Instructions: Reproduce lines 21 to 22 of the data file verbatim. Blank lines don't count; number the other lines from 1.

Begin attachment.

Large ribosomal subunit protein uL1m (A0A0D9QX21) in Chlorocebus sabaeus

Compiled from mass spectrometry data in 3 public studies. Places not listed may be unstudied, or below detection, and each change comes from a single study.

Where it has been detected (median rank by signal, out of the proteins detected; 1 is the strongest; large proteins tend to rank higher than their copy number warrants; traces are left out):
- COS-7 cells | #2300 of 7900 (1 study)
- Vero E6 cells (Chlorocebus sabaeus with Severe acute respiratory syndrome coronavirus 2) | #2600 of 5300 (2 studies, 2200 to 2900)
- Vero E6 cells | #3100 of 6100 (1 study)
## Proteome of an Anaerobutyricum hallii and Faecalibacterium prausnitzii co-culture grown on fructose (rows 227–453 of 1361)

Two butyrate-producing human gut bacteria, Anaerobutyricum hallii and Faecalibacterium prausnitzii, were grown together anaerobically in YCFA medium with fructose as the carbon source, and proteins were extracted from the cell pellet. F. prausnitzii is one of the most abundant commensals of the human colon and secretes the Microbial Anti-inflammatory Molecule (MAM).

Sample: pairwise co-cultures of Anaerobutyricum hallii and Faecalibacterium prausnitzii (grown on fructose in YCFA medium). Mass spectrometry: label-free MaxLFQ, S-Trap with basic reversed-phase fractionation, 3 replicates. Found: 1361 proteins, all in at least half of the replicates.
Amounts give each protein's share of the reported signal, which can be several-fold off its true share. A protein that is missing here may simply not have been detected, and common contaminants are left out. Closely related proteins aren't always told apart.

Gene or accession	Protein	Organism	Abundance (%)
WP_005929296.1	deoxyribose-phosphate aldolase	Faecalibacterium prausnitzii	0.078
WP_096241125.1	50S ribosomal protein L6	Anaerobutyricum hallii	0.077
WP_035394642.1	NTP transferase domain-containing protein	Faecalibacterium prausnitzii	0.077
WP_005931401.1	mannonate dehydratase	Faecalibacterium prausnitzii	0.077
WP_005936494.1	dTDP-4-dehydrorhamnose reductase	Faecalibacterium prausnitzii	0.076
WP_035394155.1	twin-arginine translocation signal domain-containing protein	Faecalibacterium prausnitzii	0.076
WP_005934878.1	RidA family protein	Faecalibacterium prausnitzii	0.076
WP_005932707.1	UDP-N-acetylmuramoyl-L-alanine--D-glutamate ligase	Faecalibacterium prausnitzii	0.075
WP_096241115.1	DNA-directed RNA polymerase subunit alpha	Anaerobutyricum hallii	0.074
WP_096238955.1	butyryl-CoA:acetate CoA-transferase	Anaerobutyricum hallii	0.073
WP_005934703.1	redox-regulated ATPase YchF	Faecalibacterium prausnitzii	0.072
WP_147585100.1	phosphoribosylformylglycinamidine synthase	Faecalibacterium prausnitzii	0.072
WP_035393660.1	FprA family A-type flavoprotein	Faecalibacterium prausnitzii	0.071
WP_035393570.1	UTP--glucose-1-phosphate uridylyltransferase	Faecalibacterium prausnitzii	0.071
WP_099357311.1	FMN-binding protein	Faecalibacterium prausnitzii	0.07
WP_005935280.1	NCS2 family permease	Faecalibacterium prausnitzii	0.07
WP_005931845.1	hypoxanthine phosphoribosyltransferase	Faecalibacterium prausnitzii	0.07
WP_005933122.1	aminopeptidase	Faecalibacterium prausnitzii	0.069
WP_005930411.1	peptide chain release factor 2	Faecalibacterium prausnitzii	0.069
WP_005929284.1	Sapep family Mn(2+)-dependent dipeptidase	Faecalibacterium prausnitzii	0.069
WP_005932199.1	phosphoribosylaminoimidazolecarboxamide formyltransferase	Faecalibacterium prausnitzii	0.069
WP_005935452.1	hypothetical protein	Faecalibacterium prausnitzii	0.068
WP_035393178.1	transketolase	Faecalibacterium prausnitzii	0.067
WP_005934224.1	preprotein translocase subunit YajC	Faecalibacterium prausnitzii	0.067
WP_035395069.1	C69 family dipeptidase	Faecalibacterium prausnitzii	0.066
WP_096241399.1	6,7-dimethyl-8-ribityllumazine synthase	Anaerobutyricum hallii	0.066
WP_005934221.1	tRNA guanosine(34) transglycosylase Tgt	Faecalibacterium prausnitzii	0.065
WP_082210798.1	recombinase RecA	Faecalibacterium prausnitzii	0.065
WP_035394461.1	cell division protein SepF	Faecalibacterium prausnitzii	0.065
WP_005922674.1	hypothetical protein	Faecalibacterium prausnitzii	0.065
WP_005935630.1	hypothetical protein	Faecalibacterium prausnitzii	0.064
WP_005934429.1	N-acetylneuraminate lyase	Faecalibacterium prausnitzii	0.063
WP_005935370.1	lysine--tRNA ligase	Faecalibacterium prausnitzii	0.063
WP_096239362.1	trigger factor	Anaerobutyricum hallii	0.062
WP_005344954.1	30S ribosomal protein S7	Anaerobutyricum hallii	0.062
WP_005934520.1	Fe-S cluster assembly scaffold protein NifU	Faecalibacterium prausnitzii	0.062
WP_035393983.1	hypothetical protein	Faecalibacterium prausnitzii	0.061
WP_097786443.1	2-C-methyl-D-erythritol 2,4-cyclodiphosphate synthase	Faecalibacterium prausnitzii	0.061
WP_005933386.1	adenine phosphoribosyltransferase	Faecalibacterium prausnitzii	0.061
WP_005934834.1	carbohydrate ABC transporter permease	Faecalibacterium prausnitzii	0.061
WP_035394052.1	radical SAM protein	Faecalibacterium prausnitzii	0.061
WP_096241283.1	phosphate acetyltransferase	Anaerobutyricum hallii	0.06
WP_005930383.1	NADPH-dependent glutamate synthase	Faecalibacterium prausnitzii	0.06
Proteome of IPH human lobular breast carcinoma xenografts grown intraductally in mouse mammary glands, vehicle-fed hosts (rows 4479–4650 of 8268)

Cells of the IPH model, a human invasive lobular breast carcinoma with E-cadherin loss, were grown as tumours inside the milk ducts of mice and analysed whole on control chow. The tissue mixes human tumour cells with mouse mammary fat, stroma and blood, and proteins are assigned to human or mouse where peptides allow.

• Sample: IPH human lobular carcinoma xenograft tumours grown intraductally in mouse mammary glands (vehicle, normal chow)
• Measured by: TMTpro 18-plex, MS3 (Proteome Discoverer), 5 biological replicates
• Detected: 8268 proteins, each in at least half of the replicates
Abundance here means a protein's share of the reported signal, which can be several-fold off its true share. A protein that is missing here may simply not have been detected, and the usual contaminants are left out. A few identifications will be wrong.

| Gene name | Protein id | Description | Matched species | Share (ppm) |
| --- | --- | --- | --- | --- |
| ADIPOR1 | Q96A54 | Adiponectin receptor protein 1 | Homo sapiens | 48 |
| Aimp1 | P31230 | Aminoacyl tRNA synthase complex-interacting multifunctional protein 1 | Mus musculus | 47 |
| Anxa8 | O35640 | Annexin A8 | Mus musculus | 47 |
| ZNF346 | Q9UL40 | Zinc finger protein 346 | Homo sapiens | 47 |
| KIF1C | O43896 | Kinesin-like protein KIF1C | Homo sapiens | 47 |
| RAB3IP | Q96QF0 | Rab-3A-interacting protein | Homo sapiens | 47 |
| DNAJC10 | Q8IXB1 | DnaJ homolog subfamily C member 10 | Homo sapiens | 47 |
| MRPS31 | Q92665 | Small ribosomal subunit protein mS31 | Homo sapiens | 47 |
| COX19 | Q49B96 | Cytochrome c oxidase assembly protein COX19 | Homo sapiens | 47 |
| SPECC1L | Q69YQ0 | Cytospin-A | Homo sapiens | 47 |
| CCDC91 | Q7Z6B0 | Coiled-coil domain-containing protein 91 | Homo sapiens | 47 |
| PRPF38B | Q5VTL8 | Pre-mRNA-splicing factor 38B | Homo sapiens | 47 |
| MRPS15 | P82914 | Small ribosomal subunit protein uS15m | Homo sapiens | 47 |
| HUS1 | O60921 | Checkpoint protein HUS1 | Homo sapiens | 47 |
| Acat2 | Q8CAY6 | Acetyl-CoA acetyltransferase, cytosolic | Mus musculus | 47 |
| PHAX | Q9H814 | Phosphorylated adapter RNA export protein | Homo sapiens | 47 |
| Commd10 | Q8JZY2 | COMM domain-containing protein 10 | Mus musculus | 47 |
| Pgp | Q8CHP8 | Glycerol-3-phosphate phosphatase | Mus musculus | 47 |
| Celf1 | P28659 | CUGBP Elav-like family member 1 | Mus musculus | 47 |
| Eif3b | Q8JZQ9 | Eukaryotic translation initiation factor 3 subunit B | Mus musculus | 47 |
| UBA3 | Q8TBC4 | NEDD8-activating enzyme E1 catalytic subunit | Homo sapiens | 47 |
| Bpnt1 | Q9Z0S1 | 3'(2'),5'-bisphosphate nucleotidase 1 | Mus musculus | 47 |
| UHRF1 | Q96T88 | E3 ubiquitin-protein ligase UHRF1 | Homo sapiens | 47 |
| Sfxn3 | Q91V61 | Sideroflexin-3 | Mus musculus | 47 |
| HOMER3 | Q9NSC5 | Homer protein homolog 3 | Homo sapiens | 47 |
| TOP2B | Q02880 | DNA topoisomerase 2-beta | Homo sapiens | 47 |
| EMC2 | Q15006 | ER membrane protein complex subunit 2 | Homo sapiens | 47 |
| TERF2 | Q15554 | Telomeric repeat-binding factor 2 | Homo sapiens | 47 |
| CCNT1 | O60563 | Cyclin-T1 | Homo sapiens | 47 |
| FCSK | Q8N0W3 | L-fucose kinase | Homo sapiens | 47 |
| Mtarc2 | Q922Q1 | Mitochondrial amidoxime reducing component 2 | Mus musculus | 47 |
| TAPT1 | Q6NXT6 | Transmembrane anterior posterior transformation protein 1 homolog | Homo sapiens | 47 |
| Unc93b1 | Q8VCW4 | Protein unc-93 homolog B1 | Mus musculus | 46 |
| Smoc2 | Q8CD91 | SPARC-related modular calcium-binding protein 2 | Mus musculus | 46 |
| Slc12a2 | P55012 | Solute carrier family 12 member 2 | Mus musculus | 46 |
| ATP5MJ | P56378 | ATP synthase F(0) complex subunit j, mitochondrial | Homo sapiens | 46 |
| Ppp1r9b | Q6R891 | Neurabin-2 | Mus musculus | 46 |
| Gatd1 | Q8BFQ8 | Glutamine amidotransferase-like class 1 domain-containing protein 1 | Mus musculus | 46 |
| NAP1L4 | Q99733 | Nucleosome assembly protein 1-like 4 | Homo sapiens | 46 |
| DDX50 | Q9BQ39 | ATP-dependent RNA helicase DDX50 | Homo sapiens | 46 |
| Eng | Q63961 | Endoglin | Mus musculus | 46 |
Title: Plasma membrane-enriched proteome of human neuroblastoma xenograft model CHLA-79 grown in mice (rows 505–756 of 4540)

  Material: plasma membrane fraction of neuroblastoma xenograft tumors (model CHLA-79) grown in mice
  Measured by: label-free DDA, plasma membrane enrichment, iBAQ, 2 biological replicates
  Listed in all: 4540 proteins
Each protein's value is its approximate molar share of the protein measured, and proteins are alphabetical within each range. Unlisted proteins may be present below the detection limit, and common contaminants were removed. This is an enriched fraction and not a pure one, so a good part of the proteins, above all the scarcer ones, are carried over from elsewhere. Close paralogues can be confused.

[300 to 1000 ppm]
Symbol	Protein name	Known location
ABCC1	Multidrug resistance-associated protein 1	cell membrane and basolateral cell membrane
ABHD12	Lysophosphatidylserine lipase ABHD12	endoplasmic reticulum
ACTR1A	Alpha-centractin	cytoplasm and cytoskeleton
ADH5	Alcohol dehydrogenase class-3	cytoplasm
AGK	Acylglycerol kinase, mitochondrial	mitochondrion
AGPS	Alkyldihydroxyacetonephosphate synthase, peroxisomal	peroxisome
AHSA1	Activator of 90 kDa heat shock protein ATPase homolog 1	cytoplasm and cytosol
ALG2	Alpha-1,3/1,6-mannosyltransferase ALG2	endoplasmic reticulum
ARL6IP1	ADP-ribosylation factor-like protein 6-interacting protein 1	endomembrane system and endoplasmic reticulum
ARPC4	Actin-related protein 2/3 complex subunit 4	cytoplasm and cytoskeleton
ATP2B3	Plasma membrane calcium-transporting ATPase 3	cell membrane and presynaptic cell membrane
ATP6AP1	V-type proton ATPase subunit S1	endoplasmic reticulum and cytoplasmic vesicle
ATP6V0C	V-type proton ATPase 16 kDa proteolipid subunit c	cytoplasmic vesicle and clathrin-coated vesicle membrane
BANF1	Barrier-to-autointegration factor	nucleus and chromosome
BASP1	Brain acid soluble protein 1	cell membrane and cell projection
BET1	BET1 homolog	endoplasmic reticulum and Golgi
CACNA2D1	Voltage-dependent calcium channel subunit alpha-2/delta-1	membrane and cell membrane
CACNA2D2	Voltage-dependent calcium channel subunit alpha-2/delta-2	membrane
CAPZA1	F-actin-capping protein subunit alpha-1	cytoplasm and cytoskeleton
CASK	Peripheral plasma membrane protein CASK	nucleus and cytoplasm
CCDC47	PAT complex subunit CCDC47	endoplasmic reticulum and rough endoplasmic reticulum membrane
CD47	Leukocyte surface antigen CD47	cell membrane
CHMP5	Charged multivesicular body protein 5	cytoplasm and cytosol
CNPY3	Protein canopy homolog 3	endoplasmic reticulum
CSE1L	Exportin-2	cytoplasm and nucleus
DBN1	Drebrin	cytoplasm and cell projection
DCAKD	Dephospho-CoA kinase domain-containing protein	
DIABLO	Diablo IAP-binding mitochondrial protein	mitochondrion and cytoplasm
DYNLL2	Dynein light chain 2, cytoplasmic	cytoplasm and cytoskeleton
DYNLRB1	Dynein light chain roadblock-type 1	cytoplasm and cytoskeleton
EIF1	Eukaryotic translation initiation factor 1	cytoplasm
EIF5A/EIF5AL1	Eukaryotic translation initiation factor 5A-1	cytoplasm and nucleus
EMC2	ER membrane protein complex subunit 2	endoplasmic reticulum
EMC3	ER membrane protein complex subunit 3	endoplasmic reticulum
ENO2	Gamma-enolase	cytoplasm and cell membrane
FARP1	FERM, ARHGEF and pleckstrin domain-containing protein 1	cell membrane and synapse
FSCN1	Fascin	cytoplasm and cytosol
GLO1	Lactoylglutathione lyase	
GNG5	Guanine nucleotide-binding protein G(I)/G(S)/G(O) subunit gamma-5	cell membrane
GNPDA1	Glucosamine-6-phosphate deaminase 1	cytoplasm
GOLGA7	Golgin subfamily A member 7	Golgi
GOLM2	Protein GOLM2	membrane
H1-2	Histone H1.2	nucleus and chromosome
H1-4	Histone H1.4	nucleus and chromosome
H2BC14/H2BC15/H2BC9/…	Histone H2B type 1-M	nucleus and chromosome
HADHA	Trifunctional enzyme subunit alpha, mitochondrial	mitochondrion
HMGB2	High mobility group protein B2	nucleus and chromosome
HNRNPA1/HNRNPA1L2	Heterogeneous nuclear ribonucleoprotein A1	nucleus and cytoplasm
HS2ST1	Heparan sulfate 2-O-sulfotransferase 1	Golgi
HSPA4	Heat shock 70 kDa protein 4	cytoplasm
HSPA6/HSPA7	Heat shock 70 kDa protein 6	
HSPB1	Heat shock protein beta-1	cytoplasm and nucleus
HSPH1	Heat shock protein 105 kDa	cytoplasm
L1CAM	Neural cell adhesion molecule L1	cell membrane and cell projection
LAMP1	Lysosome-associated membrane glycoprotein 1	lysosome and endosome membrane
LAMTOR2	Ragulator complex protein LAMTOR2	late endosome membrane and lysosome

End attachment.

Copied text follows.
WP_096238955.1	butyryl-CoA:acetate CoA-transferase	Anaerobutyricum hallii	0.073
WP_005934703.1	redox-regulated ATPase YchF	Faecalibacterium prausnitzii	0.072